Henri: Yes, Jappe brought this oriental sounding theme to the rehearsals and we started to Jam it with Tero, Jappe and myself. It felt pretty comfortable and it didn't take long when we had the most parts of the song figured out.

The album ends with a very nice, speedy track called "Foreversong". I know that this is not the kind of songs you usually make, so I found it great to hear you push the pedal to the metal. Any chance of doing this more often on the upcoming albums?

Henri: Sure, why not. We haven't really planned our albums in the past and I doubt we will in the future. It goes very naturally. Jappe has an idea that he shares with us and the song builts out of it and it turns into a faster, midpaced or a slower song. I personally of course love this kind of songs that are extremely energetic and versatile.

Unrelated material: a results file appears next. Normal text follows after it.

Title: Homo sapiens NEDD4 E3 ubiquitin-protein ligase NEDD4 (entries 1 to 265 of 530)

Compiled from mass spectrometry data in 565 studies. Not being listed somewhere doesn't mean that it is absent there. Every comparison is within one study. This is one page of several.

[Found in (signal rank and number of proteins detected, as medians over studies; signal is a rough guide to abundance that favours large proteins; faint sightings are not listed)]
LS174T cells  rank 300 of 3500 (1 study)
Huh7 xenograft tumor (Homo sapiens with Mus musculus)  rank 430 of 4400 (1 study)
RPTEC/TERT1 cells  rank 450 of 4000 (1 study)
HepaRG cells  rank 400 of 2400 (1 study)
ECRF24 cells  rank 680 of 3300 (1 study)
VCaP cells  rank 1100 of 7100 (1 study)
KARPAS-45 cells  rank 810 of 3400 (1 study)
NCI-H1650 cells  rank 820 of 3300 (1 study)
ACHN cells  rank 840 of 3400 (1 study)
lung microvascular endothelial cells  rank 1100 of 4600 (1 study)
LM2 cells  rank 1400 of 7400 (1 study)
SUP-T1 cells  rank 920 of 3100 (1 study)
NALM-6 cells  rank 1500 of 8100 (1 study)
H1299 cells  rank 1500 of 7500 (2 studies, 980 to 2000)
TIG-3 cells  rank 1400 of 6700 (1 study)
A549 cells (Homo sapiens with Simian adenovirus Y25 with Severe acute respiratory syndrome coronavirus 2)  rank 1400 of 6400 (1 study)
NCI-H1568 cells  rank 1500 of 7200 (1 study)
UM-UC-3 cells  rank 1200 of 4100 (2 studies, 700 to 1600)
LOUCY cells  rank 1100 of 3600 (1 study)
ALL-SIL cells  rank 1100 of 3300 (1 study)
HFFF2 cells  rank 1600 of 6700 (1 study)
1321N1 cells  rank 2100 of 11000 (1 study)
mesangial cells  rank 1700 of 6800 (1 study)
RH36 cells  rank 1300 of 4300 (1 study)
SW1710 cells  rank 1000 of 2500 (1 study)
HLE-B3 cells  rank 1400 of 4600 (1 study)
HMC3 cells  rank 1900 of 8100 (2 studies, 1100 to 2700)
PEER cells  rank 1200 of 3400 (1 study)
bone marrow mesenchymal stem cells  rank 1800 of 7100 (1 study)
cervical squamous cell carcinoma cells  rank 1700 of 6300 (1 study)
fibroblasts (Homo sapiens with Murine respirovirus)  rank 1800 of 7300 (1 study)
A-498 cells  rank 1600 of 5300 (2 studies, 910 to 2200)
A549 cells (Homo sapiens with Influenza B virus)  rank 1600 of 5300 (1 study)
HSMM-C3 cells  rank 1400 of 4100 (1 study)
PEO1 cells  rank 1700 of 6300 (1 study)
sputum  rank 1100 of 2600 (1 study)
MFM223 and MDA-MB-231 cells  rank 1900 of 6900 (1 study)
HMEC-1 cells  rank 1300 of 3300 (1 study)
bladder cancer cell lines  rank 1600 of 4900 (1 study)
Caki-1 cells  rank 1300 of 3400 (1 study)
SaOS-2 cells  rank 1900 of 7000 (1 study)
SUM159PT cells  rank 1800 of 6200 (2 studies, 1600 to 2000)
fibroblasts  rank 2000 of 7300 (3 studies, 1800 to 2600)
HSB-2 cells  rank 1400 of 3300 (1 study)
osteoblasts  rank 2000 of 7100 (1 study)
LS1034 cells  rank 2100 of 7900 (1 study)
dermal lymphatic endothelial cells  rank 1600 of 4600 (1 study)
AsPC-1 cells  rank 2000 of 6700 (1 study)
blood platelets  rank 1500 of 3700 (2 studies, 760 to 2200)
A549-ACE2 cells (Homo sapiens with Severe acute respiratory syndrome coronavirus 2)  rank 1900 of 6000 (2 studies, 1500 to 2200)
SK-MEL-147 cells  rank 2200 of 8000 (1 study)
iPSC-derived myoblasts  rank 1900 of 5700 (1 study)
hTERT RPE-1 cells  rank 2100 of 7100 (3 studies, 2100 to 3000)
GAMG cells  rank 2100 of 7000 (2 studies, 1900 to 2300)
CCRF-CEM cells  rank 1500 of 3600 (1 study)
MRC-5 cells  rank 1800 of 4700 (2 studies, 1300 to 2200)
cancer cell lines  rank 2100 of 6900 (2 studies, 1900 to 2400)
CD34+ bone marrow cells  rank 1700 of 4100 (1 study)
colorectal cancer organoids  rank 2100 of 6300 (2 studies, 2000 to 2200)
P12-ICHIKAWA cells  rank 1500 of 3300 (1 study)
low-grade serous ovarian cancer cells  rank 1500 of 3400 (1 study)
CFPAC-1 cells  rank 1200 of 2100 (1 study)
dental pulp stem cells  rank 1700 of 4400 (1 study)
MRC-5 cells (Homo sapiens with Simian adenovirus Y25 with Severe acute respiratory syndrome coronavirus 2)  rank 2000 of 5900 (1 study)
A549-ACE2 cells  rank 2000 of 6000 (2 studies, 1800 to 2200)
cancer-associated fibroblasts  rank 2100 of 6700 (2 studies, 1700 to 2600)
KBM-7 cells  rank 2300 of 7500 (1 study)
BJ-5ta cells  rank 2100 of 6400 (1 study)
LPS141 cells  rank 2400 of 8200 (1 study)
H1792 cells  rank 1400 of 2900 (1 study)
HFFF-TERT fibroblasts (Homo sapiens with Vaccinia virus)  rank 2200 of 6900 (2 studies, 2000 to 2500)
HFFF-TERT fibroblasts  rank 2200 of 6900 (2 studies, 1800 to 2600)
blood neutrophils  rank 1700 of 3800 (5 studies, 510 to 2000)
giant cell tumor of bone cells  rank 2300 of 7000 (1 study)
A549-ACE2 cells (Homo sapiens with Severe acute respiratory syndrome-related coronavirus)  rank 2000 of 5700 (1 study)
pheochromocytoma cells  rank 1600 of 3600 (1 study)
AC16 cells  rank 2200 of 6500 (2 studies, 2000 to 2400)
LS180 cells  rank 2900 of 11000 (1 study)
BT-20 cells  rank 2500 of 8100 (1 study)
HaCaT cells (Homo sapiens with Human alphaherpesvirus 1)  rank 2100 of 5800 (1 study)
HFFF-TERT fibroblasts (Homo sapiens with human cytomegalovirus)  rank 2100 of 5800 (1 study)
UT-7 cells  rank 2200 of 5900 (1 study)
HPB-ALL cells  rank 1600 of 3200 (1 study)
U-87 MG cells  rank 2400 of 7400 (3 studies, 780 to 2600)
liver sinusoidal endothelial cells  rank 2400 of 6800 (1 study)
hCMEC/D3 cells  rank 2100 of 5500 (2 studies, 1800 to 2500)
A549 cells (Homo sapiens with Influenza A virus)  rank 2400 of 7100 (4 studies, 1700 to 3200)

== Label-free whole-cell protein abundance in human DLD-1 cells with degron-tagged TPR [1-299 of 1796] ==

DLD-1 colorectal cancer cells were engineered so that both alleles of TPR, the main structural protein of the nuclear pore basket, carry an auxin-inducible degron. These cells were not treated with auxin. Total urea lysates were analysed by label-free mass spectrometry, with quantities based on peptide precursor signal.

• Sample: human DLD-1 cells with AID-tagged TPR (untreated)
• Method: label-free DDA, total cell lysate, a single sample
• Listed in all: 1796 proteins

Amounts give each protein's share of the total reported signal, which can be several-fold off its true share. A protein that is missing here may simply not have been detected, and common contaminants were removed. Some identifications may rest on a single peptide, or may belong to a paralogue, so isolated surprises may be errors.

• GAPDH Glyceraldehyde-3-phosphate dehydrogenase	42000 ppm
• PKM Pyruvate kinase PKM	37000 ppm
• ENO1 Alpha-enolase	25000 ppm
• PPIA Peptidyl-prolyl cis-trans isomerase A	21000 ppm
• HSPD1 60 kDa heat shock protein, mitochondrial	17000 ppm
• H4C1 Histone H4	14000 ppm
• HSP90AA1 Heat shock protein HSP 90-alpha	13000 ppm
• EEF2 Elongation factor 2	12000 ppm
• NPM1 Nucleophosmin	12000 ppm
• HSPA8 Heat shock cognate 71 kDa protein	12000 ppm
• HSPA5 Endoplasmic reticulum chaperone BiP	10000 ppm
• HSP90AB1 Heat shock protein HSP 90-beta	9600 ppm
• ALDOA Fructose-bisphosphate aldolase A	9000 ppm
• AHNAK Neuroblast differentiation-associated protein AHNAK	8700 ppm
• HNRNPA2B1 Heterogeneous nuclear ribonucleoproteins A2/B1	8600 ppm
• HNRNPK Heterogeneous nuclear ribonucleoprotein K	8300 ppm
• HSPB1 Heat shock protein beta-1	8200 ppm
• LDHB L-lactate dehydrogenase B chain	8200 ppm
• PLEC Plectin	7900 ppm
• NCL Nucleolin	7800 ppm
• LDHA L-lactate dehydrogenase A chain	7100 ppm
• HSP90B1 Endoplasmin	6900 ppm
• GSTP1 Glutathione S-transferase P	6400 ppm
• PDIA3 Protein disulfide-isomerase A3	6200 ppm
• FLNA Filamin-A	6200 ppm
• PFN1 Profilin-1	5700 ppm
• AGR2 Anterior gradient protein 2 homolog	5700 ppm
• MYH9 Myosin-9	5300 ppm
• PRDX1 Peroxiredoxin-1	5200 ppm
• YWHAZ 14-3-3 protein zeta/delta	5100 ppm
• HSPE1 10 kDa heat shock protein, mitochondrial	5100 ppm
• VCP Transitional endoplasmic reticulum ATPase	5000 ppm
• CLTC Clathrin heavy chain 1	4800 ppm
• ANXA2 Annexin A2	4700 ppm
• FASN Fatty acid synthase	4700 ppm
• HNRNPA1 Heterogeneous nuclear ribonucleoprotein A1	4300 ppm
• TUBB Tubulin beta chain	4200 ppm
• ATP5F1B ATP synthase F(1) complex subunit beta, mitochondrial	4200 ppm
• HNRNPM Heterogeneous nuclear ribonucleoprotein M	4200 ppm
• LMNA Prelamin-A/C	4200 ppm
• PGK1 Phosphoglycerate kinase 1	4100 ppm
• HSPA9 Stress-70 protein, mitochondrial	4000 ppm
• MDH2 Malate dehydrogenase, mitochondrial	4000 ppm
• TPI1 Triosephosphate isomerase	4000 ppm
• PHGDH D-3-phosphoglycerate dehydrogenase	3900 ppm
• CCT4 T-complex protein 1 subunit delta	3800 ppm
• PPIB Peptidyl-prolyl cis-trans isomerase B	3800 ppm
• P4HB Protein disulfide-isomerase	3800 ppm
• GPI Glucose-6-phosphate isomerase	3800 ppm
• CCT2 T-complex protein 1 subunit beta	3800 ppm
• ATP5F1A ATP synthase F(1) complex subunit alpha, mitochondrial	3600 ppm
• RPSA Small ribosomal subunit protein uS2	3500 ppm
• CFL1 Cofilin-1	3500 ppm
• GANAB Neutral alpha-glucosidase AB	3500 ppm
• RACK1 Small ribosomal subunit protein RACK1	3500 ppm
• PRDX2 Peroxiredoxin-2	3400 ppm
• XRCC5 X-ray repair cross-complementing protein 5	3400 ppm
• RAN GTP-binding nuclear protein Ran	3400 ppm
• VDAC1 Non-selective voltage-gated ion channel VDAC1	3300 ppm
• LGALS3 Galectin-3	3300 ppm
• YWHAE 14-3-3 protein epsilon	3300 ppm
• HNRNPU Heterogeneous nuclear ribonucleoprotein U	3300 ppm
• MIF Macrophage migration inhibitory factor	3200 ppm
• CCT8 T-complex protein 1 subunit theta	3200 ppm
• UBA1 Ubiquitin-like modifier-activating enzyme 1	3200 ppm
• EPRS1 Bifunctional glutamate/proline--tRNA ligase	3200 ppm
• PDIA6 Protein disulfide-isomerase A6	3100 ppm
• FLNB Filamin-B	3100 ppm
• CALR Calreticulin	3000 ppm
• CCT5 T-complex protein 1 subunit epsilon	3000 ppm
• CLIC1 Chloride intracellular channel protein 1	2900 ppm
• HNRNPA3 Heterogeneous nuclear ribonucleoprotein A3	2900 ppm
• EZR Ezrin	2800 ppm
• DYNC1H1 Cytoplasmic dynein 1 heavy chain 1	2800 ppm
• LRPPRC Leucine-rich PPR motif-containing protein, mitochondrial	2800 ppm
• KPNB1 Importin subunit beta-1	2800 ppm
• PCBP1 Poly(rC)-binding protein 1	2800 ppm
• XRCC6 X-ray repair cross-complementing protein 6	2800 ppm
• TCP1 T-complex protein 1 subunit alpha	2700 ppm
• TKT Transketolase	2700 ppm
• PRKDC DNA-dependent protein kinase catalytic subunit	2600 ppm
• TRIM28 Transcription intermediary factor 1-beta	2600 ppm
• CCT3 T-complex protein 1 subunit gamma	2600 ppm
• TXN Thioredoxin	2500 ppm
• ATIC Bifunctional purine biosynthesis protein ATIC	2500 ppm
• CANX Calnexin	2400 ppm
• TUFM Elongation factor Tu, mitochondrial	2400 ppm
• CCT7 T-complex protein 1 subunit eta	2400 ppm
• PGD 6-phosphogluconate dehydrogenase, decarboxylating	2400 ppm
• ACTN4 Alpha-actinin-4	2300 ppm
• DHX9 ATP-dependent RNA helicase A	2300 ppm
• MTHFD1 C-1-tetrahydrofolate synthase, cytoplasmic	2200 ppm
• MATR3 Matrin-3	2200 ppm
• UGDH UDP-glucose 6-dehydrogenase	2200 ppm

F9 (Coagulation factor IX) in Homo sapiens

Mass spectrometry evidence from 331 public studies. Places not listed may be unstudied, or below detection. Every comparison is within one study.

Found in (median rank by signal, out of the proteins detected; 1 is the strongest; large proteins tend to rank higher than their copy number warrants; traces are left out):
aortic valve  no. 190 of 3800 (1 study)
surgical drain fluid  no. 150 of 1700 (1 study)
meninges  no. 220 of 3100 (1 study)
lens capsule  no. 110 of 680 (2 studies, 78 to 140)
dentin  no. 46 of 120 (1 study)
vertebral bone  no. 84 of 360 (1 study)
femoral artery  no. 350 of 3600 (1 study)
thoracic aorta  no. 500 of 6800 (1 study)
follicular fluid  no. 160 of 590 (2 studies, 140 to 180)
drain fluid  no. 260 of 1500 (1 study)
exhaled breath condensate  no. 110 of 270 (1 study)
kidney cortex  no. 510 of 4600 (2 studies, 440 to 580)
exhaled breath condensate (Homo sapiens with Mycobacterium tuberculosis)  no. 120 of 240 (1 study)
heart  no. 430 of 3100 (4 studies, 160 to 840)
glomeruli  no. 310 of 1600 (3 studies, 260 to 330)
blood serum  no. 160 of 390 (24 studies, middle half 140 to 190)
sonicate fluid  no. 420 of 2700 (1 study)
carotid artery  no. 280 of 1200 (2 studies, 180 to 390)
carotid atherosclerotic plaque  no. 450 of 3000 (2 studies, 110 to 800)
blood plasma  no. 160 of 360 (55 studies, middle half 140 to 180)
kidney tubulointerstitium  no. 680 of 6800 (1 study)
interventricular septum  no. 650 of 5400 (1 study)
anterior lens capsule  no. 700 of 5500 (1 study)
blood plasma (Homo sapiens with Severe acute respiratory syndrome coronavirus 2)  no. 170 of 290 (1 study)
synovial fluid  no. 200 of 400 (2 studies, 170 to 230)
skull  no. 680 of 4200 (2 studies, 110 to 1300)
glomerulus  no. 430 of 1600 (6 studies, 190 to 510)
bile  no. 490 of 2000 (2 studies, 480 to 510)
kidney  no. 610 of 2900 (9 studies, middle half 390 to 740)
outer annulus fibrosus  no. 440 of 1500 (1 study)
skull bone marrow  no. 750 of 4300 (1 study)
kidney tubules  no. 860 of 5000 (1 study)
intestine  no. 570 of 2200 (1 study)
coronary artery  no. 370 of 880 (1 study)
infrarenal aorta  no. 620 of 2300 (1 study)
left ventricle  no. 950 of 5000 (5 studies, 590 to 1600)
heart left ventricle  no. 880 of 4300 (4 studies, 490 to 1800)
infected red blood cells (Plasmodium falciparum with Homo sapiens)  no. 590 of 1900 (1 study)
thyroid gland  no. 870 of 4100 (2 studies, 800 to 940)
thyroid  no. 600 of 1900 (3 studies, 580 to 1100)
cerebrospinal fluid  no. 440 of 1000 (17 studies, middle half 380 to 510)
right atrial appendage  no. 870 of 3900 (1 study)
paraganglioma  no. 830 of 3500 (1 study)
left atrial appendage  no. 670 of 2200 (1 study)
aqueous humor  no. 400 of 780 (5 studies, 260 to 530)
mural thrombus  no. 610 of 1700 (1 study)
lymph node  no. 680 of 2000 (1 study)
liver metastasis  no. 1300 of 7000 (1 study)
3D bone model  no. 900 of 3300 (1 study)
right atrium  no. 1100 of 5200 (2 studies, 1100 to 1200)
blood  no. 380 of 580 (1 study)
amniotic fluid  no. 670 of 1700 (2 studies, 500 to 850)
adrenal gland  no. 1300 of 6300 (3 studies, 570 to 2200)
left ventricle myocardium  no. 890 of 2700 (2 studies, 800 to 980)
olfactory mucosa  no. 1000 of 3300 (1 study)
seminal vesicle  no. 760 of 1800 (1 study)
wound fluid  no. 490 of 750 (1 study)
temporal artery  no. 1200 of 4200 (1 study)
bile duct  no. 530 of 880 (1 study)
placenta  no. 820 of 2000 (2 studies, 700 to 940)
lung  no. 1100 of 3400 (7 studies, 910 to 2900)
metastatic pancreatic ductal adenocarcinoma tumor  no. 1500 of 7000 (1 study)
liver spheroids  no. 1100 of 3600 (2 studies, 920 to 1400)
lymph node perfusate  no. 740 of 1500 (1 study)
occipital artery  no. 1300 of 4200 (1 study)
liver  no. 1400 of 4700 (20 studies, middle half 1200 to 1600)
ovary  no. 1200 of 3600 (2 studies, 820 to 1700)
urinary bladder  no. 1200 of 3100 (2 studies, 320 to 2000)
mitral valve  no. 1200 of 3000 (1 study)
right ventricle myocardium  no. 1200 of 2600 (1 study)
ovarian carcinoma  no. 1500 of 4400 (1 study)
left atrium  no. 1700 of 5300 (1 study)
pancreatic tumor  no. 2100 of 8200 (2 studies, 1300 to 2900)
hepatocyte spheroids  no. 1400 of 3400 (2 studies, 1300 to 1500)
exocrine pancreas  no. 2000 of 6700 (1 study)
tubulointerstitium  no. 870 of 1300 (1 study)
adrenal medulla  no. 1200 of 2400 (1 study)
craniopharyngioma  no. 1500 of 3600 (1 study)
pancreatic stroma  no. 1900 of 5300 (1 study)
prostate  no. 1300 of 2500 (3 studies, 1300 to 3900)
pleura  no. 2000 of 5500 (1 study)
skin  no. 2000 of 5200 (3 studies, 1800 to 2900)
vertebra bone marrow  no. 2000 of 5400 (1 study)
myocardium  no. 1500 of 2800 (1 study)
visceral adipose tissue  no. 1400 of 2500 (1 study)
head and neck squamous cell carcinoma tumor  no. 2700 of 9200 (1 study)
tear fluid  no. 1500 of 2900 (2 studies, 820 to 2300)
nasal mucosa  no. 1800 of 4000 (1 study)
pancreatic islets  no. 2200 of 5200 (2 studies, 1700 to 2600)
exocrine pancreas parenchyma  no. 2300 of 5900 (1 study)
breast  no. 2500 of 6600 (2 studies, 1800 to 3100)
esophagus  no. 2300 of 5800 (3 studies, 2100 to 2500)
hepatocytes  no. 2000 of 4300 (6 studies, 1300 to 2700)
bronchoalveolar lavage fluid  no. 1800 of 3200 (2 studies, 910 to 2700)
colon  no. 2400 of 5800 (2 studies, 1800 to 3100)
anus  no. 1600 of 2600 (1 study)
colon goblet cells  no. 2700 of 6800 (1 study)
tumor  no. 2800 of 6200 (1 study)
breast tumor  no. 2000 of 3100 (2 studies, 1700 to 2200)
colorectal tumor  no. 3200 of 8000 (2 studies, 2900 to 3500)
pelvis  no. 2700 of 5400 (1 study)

Tero: "Foreversong" was a great song to record, it turned out to become something other than what it seemed like in demo stage. I love that song.

Arttu Sarvanne sat behind the desk again. Since he's very well aware of your capabilities and desires, I guess things went very smooth this time, more than before, no? Or did you change some compositions while in the studio, whether or not Arttu gave his impressions?

EXCALION bandTero: Yes, the fact that we know each other well makes things generally easy. But it does happen that we sometimes argue about stuff too. Arttu does not usually comment the song structures and such, it is more the smaller nuances of the arrangements.

Uwe Lulis from REBELLION mastered "High Time". Your choice or Limb's suggestion?

Henri: Uwe was purely Limb's choice, but a good one. We didn't have to complain about the result as we heard the mastered version. Very nice job.